There are events that can prove to be more difficult than the ascent of an 8000 meters. For decades, climbing the world’s highest peaks ended with the same ritual. In Kathmandu, the climbers were asked to give an account of their exploit in front of the intractable Elizabeth Hawley. The American journalist, who had moved to Nepal in the early 1960s to cover her political news, is at the origin of a unique database methodically listing the Himalayan climbs on Nepalese territory. Mission that monopolized her until her death in 2018 at the age of 94.
The cruel sentence of “Miss” Hawley
Using an almost unchanging form, this eternal bachelor, who was credited with flirting with certain great mountaineers, questioned the climbers with her strong American accent. She was only interested in the facts. At what altitude had they set up the different camps? Had they made it to the top? By what route? What had the weather been like? How many members of the expedition had returned alive?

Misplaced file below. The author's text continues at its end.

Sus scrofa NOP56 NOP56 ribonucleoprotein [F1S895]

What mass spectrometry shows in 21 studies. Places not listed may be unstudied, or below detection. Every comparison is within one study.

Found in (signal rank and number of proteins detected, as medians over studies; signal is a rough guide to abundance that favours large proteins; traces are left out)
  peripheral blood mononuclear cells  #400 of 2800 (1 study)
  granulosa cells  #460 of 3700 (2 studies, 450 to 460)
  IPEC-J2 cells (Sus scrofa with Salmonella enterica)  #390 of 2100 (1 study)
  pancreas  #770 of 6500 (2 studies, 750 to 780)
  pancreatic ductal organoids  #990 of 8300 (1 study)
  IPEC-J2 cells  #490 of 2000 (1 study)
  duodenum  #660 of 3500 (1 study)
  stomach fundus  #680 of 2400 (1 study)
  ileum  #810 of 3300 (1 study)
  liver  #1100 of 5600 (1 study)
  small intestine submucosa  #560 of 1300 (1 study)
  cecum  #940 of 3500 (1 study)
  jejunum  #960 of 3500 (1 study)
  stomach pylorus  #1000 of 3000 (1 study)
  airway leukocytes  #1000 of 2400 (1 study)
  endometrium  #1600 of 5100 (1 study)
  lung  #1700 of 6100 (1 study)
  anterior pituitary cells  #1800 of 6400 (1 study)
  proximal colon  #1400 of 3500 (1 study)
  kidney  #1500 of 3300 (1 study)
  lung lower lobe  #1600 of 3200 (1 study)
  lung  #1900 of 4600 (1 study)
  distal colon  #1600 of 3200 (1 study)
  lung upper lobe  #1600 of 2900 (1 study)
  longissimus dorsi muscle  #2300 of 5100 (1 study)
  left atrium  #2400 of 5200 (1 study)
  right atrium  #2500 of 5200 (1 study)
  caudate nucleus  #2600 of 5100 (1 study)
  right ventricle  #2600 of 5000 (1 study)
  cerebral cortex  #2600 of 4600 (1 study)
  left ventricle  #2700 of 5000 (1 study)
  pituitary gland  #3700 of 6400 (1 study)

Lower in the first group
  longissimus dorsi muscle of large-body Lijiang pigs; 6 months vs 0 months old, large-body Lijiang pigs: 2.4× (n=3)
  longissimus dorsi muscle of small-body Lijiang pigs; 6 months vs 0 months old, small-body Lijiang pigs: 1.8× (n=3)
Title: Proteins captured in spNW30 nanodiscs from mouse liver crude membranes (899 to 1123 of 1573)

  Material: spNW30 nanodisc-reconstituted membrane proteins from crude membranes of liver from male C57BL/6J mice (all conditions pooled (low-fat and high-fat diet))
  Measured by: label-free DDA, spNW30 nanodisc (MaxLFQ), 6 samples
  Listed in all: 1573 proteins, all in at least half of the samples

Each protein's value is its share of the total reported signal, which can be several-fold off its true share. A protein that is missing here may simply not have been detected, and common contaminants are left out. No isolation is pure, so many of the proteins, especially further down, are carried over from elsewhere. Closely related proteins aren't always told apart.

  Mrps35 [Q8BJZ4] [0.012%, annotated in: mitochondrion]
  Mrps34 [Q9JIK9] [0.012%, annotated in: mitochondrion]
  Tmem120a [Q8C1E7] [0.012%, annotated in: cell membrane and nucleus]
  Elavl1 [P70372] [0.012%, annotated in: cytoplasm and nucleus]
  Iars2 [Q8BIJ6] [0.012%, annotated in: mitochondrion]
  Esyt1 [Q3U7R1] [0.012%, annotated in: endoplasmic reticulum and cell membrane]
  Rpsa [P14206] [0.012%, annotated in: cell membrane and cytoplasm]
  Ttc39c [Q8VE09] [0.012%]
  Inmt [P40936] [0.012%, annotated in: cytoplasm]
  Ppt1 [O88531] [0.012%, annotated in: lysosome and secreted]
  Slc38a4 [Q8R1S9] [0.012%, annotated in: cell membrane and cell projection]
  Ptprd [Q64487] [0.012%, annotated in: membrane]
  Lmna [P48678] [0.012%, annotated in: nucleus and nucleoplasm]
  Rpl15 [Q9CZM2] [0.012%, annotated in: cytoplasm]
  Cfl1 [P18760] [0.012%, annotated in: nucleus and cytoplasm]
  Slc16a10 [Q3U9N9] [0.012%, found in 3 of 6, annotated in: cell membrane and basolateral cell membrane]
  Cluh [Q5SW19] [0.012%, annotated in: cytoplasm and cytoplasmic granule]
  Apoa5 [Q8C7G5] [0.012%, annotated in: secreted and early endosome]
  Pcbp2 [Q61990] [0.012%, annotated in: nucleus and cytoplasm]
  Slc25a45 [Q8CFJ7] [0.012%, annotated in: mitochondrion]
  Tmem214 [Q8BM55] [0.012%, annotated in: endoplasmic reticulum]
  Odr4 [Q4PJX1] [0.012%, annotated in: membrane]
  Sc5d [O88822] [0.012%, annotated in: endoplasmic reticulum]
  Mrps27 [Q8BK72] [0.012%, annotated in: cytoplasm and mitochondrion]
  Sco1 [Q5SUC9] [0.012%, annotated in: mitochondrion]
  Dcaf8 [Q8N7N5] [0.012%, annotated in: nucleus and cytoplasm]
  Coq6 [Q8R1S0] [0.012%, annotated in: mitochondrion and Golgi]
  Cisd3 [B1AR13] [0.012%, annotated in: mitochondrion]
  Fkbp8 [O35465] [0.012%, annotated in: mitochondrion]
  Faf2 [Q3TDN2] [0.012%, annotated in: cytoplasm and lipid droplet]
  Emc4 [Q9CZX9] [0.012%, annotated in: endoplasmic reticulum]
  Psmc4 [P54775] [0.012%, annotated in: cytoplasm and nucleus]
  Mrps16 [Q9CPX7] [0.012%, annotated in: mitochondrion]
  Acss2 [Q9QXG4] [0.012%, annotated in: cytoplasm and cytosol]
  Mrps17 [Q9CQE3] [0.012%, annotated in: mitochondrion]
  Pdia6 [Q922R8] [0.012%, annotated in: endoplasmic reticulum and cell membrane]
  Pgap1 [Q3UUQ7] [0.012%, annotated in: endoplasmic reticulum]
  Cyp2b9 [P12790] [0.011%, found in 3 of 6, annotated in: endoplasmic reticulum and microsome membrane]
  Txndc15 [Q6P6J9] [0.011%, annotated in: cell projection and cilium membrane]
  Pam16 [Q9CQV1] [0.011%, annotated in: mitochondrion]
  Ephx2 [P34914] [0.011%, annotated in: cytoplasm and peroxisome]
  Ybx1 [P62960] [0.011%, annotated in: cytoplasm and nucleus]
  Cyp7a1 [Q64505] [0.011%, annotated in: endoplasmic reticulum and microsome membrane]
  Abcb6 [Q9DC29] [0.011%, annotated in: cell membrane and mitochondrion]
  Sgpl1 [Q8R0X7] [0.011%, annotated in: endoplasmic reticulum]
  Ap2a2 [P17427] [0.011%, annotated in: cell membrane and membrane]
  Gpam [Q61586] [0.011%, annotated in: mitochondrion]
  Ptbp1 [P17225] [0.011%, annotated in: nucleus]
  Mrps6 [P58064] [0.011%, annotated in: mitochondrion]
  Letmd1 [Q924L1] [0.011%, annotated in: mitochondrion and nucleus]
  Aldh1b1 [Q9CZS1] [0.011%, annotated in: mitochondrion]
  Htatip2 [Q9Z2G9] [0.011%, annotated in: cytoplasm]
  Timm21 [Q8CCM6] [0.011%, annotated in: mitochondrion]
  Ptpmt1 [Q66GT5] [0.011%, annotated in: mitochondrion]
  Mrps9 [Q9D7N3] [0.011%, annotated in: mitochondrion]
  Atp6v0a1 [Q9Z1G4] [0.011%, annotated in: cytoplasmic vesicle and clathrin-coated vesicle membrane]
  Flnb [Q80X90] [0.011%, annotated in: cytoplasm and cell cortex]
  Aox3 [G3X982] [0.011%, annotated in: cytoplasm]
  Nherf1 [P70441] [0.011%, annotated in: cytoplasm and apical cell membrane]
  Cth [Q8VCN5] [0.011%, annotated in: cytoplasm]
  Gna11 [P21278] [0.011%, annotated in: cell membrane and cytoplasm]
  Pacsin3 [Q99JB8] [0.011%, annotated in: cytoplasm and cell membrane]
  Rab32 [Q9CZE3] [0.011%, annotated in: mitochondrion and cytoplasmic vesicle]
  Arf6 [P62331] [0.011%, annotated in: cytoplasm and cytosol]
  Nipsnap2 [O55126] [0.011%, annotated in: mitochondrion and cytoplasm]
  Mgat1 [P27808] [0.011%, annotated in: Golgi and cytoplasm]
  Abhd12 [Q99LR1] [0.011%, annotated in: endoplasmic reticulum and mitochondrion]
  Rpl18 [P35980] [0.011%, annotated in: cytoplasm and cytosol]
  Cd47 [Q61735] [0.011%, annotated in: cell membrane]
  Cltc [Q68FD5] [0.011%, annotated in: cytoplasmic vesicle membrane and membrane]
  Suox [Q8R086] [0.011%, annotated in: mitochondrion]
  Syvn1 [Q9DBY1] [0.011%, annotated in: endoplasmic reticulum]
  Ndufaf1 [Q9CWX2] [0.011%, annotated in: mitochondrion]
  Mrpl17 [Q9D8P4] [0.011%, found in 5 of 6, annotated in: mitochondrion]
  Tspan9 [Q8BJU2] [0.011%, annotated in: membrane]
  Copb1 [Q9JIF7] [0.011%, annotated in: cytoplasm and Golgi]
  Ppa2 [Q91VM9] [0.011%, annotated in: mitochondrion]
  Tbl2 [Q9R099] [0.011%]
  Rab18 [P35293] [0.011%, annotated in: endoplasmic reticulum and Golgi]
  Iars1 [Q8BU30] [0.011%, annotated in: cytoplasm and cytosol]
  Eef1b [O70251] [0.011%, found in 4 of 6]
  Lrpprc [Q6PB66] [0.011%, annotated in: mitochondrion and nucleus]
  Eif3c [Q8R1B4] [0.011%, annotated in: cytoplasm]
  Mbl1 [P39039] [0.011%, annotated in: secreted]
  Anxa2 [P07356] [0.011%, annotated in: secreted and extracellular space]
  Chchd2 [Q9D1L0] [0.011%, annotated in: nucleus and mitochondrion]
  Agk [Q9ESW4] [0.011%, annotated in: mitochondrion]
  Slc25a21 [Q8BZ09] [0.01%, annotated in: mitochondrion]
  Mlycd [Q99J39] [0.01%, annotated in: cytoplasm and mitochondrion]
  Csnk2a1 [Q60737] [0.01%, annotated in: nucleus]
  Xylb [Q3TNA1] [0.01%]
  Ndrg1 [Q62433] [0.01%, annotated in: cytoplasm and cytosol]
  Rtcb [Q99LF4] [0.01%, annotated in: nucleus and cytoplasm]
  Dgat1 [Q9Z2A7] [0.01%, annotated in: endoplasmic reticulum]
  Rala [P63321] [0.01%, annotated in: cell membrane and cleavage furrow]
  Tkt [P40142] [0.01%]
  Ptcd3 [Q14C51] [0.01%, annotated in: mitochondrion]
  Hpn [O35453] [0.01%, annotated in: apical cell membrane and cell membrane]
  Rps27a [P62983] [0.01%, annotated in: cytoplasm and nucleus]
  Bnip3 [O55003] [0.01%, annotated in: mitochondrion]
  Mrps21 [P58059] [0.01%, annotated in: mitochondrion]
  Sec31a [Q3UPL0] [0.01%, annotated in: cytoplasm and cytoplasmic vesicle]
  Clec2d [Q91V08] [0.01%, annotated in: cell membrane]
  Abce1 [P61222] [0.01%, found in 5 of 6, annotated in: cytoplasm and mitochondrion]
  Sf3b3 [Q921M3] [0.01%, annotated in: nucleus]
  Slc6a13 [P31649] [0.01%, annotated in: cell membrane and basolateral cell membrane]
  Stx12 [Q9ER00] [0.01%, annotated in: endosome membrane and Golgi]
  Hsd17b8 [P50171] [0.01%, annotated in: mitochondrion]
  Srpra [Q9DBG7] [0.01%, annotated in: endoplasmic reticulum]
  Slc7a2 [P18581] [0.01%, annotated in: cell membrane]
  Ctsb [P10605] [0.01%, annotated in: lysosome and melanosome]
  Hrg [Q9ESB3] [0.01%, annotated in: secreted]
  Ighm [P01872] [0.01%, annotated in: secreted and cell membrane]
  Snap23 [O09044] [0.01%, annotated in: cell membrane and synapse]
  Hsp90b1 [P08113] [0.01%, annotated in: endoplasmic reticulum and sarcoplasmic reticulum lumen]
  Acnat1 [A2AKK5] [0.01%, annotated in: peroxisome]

Without ever wearing crampons, “Miss” Hawley had managed to picture the peaks perfectly, so that she was able to detect inconsistencies in the stories. Sometimes he would cook the mountaineers or ask trick questions. To those coming down from Cho Oyu (8,188 m): “Have you seen Everest?” “ The roof of the world not being p
- All unlimited content on nouvelleobs.com and on the app
- Access to events, conferences and round tables with Le Club Subscribers
- Thematic newsletters so you don’t miss anything